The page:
Equities selloff steepens, dollar slips as growth woes eyed
By Michael Connor
NEW YORK (Reuters) - Wall Street stocks slumped 2 percent on Thursday as anxieties about global economic growth smothered a short-lived rally in equity markets around the world that was sparked by speculation the Federal Reserve would not rush interest rate rises.
The dollar gave up some gains from a remarkable three-month run-up and U.S. benchmark bond yields touched one-year lows as investors shrugged off encouraging U.S. jobless data.
"You just look at the global picture, the concerns in Europe, Japan and emerging markets. They're all slowing, and people are leery of equity markets," said Ken Wills, senior corporate dealer at U.S. Forex in Toronto. "So, there's an awful lot of flows piling into the U.S. Treasury market."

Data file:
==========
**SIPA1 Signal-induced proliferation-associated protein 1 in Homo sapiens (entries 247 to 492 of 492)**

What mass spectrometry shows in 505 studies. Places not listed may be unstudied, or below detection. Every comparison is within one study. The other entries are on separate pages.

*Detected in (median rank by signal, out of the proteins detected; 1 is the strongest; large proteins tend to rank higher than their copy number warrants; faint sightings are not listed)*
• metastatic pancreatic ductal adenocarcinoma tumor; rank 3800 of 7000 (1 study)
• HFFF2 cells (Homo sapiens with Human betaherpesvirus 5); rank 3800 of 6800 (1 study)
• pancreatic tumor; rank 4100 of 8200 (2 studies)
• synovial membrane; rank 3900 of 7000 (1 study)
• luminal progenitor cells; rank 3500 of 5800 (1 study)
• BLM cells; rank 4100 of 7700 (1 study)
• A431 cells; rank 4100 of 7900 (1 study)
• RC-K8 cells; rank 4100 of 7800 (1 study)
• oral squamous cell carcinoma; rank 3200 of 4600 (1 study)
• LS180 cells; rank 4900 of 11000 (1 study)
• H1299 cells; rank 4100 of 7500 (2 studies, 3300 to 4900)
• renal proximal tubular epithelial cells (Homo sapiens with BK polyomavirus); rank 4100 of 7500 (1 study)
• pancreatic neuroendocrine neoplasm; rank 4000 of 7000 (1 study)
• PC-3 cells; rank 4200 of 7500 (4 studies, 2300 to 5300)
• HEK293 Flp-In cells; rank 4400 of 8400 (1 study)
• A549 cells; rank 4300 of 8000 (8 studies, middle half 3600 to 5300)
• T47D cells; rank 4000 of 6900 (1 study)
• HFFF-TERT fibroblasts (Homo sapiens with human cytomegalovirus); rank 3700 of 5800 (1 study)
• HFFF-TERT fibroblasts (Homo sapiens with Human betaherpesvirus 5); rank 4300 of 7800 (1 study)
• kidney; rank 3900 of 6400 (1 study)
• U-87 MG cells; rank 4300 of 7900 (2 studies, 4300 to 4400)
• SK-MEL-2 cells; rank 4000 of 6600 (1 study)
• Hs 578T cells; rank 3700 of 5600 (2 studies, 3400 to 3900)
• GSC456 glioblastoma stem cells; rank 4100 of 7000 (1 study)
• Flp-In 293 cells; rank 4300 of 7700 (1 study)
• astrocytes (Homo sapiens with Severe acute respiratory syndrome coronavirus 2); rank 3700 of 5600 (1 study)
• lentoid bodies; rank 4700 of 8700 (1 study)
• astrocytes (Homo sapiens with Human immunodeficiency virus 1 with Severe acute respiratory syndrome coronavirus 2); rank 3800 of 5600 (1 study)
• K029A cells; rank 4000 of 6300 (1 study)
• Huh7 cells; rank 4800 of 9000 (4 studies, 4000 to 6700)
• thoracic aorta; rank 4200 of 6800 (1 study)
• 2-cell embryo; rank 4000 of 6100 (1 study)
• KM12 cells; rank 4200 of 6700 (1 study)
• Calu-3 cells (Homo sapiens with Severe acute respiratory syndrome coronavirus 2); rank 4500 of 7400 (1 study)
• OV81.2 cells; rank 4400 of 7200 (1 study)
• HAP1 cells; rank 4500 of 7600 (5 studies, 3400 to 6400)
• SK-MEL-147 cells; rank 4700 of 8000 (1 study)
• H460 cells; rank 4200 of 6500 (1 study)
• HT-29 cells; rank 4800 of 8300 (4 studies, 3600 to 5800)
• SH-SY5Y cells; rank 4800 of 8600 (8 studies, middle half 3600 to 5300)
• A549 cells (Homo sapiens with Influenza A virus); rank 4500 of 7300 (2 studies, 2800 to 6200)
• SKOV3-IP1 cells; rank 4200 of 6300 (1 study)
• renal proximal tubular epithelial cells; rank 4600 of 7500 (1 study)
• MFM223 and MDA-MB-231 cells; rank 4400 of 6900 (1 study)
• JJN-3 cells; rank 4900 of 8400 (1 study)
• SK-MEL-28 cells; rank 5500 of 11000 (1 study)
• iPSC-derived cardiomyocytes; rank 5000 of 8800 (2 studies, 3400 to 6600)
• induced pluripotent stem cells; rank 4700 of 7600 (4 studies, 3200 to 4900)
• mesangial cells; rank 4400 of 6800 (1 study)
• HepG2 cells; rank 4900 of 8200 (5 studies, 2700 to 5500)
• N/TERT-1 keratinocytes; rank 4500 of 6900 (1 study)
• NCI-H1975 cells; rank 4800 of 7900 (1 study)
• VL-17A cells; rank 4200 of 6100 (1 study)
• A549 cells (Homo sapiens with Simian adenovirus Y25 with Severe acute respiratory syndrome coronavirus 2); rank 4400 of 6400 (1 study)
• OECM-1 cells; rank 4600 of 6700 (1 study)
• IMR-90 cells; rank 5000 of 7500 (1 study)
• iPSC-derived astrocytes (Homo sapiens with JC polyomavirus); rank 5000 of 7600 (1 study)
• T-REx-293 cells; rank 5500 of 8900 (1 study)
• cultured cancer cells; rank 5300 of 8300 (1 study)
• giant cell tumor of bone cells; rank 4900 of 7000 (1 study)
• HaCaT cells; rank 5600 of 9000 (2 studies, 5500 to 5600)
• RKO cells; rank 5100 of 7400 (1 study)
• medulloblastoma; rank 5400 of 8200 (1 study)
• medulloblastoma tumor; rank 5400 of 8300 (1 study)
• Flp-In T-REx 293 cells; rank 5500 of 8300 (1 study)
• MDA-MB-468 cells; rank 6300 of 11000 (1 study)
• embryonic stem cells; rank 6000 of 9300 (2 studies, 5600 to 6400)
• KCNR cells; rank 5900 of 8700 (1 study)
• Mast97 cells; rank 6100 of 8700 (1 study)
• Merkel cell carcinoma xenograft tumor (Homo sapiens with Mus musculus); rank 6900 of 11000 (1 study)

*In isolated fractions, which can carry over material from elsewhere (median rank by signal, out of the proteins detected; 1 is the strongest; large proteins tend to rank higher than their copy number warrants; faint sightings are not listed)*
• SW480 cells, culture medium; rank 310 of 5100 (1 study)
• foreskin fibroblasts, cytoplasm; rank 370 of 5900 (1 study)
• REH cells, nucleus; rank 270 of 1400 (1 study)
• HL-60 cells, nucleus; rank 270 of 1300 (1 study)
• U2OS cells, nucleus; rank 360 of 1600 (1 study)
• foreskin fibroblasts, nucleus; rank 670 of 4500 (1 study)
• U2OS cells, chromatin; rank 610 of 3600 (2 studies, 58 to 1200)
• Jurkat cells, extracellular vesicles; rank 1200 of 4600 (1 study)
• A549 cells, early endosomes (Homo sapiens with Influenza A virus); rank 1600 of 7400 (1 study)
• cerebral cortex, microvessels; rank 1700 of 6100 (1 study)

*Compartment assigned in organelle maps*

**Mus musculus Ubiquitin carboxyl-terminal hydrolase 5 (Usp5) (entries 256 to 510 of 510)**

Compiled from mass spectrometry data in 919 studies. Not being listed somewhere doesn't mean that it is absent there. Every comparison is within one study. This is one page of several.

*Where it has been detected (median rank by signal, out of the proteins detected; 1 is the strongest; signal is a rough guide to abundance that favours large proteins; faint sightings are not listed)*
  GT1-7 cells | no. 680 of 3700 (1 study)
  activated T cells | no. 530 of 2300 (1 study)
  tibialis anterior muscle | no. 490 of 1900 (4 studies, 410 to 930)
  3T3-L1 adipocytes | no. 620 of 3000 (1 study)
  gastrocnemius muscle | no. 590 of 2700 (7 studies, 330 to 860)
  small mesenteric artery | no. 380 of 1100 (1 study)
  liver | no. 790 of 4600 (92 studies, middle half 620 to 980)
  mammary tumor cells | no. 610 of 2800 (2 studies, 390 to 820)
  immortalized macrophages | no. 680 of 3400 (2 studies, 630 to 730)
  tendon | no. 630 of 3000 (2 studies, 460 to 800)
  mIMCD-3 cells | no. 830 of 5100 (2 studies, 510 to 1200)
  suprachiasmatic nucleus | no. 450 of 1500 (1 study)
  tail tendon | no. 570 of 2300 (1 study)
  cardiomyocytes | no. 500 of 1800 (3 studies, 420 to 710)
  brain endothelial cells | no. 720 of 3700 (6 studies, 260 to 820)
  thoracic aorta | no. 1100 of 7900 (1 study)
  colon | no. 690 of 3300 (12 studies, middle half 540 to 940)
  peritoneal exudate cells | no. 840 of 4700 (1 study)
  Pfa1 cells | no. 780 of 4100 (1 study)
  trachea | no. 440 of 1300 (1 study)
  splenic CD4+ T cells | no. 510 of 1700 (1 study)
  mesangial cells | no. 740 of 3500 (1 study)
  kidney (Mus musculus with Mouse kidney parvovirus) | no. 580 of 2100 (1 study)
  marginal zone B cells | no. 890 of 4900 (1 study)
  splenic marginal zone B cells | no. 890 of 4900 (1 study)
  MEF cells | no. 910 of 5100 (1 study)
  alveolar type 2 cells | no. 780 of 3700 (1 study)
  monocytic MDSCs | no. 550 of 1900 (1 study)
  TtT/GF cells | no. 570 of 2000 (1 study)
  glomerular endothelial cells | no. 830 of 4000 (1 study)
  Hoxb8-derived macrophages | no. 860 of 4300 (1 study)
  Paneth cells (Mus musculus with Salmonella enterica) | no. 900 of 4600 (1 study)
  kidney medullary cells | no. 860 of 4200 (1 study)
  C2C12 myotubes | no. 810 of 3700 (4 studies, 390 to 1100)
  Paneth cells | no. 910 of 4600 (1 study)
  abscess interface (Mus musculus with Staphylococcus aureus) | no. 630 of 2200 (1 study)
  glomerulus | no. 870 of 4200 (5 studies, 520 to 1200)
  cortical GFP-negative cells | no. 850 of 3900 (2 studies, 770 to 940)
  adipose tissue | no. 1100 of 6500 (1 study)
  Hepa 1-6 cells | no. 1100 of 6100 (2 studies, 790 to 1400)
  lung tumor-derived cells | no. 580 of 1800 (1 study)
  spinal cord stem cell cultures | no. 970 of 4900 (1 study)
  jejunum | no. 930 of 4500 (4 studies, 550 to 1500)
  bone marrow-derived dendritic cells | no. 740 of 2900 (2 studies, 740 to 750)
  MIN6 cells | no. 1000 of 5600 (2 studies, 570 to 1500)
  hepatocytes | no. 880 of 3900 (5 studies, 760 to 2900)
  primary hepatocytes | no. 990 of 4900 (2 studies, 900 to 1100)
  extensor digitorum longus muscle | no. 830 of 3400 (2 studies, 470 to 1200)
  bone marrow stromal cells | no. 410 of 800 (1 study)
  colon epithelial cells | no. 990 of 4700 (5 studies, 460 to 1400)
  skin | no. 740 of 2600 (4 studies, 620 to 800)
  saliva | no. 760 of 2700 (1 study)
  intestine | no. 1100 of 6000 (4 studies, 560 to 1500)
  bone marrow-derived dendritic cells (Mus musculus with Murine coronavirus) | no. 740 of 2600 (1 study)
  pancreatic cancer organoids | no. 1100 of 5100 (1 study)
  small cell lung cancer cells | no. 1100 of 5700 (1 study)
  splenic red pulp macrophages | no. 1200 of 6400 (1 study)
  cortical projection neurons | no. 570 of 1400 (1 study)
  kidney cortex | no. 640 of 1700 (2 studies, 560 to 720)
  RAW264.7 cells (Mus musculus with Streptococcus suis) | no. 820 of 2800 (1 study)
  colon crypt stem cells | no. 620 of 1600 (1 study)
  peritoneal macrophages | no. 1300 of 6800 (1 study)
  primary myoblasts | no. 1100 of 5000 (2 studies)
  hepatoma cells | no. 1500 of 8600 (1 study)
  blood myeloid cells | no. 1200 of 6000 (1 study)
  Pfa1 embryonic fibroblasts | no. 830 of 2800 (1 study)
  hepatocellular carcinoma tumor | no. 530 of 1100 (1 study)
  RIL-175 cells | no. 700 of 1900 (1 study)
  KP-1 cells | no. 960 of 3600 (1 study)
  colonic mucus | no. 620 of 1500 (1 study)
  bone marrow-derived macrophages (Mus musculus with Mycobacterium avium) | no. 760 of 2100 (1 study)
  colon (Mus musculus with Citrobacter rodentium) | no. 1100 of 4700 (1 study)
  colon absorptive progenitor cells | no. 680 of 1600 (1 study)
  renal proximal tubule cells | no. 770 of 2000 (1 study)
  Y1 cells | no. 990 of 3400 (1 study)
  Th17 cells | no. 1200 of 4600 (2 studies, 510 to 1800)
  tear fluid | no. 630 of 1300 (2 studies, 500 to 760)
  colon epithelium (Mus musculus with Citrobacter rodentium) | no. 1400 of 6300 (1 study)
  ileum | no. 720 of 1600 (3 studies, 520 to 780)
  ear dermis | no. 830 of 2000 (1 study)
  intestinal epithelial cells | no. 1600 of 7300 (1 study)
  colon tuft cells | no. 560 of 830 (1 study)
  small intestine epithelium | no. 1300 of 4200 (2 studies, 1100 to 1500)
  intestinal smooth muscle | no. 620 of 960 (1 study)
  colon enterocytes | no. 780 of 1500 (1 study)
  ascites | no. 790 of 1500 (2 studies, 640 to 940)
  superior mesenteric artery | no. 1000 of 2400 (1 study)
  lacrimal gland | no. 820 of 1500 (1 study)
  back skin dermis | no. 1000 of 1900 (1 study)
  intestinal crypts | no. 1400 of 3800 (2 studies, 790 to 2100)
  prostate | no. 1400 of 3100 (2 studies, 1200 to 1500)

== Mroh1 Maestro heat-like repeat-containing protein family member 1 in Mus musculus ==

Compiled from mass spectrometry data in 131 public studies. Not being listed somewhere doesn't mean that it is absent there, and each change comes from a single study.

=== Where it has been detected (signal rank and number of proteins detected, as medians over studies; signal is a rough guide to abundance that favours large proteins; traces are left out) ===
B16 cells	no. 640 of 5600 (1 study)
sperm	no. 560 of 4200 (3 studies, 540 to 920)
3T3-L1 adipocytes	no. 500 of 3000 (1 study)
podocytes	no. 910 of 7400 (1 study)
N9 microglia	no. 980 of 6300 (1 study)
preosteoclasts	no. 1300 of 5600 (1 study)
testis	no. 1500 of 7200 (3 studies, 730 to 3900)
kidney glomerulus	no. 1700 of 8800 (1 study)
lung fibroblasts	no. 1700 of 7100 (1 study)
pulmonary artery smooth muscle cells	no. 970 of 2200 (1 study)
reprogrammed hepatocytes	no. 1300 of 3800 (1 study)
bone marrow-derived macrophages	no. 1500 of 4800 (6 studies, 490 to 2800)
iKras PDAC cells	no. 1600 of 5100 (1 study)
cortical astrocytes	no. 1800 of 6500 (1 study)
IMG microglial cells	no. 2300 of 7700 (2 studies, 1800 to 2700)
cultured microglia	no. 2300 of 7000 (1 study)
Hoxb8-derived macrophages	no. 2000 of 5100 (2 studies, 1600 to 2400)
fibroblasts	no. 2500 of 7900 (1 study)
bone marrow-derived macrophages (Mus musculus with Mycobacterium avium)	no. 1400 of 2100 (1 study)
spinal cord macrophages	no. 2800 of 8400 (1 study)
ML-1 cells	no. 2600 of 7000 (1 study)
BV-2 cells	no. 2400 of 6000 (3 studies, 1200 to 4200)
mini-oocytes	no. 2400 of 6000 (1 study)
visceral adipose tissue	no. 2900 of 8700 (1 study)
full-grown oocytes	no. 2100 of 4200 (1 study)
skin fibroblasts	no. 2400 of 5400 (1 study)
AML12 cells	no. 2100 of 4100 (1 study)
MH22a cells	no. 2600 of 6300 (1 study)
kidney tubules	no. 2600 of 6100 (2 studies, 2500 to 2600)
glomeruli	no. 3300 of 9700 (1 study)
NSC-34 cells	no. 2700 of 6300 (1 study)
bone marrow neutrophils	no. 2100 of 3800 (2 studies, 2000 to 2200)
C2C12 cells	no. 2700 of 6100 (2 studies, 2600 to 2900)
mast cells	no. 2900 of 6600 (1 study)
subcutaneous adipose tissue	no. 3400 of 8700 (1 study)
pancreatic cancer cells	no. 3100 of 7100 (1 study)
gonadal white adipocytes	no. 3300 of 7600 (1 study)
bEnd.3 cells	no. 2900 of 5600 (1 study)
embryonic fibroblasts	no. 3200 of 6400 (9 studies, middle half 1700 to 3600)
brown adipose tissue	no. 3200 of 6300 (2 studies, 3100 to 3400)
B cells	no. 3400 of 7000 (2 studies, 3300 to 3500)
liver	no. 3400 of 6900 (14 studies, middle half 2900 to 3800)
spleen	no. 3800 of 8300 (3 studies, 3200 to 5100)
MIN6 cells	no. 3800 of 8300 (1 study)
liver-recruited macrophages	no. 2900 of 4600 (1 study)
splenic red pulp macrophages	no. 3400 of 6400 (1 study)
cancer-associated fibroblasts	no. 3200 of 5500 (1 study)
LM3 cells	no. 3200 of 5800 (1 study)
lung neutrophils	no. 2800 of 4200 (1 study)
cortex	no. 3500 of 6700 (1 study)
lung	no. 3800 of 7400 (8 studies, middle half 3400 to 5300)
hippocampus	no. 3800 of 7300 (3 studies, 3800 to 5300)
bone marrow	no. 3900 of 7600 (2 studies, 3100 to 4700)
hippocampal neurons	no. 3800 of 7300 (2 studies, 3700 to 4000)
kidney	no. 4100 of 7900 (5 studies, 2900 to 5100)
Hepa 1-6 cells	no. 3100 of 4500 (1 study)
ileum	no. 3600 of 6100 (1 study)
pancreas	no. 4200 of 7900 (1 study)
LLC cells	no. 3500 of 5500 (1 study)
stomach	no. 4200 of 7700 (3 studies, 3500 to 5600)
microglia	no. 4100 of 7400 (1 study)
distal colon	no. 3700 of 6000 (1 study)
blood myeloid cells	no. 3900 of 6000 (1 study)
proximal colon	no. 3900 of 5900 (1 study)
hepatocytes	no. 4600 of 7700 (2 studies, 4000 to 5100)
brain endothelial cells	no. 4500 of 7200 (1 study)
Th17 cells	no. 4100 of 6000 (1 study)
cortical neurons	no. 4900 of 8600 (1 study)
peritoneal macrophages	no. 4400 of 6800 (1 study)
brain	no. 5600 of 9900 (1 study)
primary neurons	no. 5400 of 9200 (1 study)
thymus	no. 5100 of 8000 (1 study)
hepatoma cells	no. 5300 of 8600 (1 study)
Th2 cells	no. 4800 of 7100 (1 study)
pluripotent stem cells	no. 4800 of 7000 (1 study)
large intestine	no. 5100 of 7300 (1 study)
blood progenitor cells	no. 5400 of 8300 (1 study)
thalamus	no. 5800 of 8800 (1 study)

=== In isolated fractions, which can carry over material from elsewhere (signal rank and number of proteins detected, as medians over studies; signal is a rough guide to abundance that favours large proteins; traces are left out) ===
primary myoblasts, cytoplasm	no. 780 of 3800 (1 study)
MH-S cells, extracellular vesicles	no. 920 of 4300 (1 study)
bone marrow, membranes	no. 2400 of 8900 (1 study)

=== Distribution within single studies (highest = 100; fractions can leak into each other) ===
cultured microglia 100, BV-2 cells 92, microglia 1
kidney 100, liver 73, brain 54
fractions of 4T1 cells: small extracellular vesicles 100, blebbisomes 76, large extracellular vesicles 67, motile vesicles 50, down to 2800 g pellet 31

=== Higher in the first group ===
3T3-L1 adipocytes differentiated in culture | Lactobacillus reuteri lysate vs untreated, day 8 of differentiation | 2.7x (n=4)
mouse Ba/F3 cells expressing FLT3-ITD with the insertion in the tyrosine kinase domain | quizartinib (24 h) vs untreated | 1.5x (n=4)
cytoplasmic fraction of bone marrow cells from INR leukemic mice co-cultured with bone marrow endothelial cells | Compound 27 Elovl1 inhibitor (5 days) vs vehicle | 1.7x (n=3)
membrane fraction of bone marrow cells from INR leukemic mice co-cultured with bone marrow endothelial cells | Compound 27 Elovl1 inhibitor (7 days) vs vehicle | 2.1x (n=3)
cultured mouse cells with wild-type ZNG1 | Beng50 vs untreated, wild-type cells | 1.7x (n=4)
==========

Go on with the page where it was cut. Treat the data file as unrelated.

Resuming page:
Oil prices, deeply affected by the dollar's value, tumbled to a two-year low.
Energy stocks were big losers on Wall Street, where leading indices were off sharply. The MSCI index of world stocks .MIWD00000PUS was off one percent at 406.89.
The Dow Jones industrial average .DJI fell 333.62 points, or 1.96 percent, to 16,660.6, the S&P 500 .SPX lost 40.53 points, or 2.06 percent, to 1,928.36 and the Nasdaq Composite .IXIC dropped 90.26 points, or 2.02 percent, to 4,378.34.
The S&P Energy Index .SPNY was down 3.6 percent on Thursday, a day after investors gave the U.S. stock market its best day of the year as Fed meeting minutes suggested the central bank would not be in a hurry to raise interest rates.
European shares hit a fresh two-month low as German exports fell 5.8 percent in August, the worst decline since January 2009. The data from Europe's biggest economy fed anxieties about recession in the euro zone. Continued...